*Intended learning outcomes: Identify the weighted mean as well as exponential demand weighting. Explain first-order exponential smoothing: mean, MAD, and standard deviation. Disclose the average age of the observed values.*

If we wish to adapt the forecasting technique to actual demand, the demand values for the last periods must be weighted more heavily, according to the principle of the weighted moving average. The formula in Figure 10.2.2.1 takes this weighting into account; the variables were chosen according to the definitions in Figure 10.1.3.4 and include an indefinite number of periods. G_{t-i} always expresses the weighting of demand in the period (t–i). [note 1005]

**Fig. 10.2.2.1** Weighted mean.

In the *first-order exponential smoothing forecast technique*, or *single (exponential) smoothing*, the weights are in an exponentially declining relationship and adhere to the definitions in Figure 10.2.2.2.

**Fig. 10.2.2.2** Exponential demand weighting.

Figure 10.2.2.3 shows the calculation of *Mean smoothed consumption* as measure of mean, and *Mean absolute deviation (MAD)* as measure of dispersion. See also the definitions of indexes and variables in Figure 10.1.3.4.

**Fig. 10.2.2.3** First-order exponential smoothing: mean, MAD, and standard Deviation.

Since the weighting G_{y} follows a geometric series, the recursive calculation indicated in the formulas is self-evident. These formulas allow us to perform the same calculation as in moving average using only the past values for mean and MAD and the demand value for the current period instead of many demand values. With a normal distribution, standard deviation and mean absolute deviation (MAD) stand in the same relationship as that given in Figure 10.2.2.3.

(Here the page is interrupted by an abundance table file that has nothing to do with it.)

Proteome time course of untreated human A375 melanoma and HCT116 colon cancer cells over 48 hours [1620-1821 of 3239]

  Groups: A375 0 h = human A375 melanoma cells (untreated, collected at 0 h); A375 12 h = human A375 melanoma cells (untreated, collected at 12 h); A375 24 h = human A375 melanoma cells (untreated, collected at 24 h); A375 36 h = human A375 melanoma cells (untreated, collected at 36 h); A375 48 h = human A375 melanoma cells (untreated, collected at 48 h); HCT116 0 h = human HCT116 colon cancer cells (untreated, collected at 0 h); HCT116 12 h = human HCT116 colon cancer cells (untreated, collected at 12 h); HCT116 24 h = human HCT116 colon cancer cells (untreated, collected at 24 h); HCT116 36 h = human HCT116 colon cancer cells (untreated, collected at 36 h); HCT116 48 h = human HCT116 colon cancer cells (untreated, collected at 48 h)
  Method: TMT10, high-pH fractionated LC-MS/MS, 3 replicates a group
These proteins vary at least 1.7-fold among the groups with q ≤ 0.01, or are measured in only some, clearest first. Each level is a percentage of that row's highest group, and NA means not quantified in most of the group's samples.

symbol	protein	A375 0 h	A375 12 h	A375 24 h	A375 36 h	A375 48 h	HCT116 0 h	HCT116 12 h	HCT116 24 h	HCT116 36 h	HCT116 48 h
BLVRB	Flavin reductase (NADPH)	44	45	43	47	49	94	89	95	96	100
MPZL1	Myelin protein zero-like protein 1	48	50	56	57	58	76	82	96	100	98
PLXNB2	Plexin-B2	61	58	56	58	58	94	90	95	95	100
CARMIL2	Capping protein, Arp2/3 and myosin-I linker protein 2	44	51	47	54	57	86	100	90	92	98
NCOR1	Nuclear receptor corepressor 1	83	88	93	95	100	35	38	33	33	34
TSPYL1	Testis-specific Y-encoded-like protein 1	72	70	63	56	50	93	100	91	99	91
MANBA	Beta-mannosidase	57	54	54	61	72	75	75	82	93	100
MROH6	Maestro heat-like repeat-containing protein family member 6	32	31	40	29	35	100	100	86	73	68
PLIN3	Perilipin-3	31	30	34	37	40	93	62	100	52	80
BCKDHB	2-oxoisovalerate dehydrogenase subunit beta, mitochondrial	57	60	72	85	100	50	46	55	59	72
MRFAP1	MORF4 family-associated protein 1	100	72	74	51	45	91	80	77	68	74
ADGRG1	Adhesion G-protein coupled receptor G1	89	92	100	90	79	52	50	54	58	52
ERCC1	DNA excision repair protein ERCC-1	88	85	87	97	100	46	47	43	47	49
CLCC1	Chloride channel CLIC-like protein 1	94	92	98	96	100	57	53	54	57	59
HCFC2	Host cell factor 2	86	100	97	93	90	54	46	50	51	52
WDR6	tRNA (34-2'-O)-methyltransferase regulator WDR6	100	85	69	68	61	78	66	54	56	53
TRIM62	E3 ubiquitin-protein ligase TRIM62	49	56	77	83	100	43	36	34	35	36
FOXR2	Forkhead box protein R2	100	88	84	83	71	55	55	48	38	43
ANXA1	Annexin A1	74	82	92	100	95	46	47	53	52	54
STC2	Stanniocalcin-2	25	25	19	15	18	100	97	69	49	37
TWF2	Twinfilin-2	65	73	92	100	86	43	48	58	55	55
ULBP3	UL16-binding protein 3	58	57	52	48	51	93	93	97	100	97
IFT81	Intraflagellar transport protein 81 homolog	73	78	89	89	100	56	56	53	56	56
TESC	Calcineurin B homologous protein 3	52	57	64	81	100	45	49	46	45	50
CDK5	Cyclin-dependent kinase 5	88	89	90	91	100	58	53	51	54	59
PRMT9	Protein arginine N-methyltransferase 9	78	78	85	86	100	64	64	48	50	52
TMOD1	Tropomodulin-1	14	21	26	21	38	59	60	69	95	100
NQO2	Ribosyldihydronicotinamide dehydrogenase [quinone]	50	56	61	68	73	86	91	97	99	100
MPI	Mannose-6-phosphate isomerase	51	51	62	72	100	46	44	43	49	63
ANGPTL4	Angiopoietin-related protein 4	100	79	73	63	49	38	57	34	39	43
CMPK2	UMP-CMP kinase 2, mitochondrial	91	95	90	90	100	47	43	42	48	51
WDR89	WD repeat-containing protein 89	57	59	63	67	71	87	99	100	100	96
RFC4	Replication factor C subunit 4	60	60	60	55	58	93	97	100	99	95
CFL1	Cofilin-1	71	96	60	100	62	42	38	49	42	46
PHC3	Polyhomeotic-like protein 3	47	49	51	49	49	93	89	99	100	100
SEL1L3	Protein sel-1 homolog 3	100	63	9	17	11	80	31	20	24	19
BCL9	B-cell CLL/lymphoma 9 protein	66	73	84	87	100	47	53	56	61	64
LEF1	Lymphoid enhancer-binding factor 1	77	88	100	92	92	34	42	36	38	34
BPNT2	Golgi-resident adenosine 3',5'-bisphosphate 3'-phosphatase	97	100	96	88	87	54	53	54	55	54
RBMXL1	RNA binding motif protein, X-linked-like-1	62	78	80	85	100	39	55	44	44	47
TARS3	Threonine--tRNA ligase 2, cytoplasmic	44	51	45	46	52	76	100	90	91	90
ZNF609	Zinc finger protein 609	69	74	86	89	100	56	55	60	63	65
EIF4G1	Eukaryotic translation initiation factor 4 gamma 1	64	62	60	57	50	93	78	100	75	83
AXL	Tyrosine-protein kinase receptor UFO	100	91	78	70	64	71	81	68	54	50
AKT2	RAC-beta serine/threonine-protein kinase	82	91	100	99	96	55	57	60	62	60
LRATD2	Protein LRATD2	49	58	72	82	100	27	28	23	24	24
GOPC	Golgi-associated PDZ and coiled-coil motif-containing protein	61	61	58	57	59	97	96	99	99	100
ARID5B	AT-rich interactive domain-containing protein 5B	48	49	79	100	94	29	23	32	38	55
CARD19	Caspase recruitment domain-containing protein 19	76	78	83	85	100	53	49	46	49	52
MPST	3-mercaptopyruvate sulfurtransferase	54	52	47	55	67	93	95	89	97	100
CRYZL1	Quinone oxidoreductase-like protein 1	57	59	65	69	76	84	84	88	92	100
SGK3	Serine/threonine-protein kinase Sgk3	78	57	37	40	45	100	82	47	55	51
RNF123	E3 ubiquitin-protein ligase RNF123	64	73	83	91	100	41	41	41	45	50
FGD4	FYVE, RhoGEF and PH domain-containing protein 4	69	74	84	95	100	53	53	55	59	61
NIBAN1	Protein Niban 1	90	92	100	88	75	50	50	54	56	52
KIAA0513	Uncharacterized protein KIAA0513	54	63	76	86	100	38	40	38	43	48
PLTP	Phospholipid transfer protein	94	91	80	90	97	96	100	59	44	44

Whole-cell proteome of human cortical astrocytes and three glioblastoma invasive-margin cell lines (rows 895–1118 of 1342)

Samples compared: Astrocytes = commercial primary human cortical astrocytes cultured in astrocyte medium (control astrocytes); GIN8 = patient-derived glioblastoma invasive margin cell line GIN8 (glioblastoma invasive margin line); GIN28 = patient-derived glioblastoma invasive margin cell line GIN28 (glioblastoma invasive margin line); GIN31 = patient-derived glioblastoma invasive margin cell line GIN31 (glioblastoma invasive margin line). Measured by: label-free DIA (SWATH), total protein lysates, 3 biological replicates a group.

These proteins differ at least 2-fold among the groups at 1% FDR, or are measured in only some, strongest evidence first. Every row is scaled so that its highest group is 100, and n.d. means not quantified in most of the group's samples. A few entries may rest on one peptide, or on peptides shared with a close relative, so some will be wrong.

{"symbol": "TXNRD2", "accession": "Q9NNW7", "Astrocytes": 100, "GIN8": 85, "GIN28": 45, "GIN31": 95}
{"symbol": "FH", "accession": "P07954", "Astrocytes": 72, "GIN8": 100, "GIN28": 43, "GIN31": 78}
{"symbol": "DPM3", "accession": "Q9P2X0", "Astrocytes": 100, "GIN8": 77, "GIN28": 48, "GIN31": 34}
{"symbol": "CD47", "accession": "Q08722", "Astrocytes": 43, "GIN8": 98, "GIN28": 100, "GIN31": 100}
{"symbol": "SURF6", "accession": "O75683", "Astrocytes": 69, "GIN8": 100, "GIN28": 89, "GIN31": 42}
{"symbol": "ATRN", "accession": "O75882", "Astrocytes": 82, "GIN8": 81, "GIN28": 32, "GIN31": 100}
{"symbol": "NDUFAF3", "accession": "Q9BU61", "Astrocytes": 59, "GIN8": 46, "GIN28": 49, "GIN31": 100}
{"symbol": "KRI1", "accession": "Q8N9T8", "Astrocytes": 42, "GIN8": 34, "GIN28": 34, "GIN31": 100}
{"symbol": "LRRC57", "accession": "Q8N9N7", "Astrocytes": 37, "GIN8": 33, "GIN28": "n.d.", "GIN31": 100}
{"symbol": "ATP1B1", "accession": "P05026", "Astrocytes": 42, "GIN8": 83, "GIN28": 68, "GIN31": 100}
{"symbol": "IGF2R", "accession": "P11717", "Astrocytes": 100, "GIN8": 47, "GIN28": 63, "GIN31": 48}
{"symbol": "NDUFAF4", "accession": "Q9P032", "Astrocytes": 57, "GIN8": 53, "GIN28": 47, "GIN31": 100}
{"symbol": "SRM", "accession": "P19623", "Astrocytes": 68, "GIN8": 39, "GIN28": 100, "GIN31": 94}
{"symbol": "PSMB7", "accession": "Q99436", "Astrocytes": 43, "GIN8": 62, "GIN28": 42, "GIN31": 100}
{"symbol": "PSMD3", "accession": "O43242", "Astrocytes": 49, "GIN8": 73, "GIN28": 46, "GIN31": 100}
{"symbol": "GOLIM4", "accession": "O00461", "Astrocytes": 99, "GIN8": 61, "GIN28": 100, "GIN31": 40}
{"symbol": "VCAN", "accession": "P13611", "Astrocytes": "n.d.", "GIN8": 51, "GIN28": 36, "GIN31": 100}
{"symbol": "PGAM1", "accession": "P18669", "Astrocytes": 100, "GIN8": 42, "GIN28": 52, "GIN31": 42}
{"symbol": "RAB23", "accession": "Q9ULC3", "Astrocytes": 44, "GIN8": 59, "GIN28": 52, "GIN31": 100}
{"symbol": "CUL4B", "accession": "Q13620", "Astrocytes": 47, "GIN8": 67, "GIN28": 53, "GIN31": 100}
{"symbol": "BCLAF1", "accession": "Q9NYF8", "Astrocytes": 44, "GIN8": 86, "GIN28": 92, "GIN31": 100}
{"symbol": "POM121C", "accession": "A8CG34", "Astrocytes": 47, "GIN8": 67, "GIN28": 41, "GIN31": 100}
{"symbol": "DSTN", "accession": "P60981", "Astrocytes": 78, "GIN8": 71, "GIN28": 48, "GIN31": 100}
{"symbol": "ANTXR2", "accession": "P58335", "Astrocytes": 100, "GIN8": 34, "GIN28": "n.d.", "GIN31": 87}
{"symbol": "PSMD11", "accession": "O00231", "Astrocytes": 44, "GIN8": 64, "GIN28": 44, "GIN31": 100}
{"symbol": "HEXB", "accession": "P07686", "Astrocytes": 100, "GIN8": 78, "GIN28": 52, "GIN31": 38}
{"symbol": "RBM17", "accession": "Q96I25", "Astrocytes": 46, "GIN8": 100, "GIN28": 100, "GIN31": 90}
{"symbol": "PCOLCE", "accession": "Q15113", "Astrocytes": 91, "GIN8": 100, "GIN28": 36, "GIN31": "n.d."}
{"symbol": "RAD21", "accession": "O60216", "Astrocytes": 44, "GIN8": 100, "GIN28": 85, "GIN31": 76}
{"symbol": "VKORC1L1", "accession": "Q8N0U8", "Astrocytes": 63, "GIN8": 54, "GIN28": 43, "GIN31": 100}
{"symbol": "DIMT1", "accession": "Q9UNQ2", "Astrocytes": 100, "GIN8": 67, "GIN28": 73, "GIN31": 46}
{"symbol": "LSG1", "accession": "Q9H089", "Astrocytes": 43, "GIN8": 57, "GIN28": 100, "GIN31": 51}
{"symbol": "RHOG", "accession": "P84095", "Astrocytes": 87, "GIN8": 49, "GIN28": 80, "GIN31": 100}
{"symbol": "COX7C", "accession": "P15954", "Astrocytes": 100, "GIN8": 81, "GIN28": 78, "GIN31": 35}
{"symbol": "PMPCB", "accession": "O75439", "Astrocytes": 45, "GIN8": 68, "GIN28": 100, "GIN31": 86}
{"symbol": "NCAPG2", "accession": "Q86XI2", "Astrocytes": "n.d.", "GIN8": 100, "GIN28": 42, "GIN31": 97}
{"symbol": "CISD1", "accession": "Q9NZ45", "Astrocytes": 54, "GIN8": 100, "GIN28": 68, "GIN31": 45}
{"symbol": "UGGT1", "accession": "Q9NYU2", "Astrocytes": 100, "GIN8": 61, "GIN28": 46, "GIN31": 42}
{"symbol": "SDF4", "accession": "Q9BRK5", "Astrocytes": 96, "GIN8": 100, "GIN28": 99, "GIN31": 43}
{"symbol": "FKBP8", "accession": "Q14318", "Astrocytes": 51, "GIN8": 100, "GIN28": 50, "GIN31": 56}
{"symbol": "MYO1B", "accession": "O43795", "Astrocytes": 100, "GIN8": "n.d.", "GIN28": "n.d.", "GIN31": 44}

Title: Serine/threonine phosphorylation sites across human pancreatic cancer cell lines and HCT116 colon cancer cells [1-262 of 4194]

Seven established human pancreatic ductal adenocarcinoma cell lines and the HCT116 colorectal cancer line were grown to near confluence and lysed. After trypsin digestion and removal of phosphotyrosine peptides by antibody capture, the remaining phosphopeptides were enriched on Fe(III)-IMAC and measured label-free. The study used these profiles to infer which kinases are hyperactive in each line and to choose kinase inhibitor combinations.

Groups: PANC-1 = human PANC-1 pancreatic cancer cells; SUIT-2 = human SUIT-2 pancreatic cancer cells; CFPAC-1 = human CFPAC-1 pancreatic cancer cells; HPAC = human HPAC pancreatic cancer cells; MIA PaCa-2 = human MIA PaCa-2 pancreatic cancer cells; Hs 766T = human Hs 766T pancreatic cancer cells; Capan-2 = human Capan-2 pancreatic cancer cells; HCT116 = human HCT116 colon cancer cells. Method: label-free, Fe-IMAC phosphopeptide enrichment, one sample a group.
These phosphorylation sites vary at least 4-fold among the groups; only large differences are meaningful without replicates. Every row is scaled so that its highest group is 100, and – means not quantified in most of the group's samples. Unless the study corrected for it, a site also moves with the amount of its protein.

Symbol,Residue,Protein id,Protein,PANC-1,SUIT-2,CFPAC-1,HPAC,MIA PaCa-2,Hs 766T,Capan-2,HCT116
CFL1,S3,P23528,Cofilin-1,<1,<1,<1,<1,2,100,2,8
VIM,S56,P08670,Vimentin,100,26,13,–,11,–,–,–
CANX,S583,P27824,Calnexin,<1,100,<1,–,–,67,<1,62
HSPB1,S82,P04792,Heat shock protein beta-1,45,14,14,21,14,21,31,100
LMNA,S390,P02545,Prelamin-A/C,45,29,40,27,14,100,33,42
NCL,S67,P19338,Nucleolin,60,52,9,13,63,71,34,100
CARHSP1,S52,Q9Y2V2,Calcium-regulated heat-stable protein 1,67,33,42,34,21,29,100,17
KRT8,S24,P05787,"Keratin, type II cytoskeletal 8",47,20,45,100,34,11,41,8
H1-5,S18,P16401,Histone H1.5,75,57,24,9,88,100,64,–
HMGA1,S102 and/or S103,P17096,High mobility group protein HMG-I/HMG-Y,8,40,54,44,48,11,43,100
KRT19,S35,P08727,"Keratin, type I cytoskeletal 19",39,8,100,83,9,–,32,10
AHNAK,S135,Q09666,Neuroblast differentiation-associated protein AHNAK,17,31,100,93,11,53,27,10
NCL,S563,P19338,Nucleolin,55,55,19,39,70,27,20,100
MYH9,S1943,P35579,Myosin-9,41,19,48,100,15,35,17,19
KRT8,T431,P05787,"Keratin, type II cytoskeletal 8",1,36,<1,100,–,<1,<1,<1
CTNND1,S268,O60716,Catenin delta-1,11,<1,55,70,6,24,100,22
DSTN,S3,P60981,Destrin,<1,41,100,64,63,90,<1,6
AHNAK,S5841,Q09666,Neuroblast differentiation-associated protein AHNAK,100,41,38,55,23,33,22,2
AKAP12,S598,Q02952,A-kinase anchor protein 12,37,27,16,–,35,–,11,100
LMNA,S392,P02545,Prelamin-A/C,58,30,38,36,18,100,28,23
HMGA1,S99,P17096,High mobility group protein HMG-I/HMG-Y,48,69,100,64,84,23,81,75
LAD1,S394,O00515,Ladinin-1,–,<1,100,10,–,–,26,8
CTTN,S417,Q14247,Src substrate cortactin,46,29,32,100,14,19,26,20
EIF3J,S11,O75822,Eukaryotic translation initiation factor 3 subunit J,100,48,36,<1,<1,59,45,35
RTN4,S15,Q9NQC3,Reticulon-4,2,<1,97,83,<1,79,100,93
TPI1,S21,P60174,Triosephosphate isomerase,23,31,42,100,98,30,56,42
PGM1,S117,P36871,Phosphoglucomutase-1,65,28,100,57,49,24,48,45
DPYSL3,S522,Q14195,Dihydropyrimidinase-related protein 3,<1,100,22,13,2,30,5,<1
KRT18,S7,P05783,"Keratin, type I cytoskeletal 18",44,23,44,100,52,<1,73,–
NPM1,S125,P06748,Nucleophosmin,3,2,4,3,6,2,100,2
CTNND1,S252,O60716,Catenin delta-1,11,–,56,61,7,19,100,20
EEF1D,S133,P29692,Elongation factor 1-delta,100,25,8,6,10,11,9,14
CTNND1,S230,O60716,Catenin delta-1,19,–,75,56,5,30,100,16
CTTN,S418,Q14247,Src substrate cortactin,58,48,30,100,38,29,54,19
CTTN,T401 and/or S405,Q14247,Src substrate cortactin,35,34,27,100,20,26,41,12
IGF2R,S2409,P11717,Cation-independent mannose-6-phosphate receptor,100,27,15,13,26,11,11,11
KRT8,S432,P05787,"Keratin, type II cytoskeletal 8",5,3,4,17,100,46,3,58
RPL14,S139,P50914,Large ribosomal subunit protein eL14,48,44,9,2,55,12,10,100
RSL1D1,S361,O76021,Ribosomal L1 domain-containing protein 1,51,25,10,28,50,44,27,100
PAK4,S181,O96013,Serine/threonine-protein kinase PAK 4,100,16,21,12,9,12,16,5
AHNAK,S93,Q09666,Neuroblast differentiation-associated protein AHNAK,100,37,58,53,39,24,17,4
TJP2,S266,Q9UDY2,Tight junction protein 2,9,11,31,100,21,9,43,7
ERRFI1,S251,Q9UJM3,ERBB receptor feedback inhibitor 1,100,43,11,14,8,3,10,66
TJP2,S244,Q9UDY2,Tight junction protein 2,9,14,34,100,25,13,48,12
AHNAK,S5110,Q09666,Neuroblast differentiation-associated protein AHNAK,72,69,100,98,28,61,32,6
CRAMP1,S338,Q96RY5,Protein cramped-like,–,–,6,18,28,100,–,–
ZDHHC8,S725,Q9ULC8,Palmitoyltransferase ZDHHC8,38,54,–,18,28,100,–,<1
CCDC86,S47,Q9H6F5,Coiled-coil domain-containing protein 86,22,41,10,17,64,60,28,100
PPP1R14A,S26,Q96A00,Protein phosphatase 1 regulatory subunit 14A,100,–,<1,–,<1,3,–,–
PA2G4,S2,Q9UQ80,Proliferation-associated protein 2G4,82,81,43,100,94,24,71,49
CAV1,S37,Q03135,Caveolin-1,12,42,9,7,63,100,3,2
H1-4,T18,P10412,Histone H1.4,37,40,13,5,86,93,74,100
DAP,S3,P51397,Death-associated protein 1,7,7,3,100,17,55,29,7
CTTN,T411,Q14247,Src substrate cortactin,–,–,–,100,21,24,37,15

The recursion to M_{t-1} results by factoring out (1-a) of the part of the formula that is emphasized by the horizontally cambered bracket. Factual equality between σ and MAD*1.25 requires n>30 or α < 6.5%. Figure 10.2.2.4 shows the average age of the observed values. The age of N_{t-i} is i for 0 ≤ i ≤ n-1.

**Fig. 10.2.2.4** Average age of the observed values.

*Continuation in next subsection (10.2.2b).*

## Course section 10.2: Subsections and their intended learning outcomes

##### 10.2 Historically Oriented Techniques for Constant Demand

Intended learning outcomes: Describe the moving average forecast. Explain the first-order exponential smoothing forecast. Differentiate between the moving average forecast and the first-order exponential smoothing forecast.

##### 10.2.1 Moving Average Forecast

Intended learning outcomes: Explain mean and standard deviation in the moving average forecasting technique. Disclose the average age of the observed values. Present an example of determining the forecast value using moving average.

##### 10.2.2 First-Order Exponential Smoothing Forecast

Intended learning outcomes: Identify the weighted mean as well as exponential demand weighting. Explain first-order exponential smoothing: mean, MAD, and standard deviation. Disclose the average age of the observed values.

##### 10.2.2b The Smoothing Constant α, or Alpha Factor

Intended learning outcomes: Describe how the smoothing constant α determines the weighting of the past. Present an example of first-order exponential smoothing.

##### 10.2.3 Moving Average Forecast versus First-Order Exponential Smoothing Forecast

Intended learning outcomes: Disclose formulas for the relationship between α and n. Present the relationship between α and n in tabular form. Present an example of linear regression.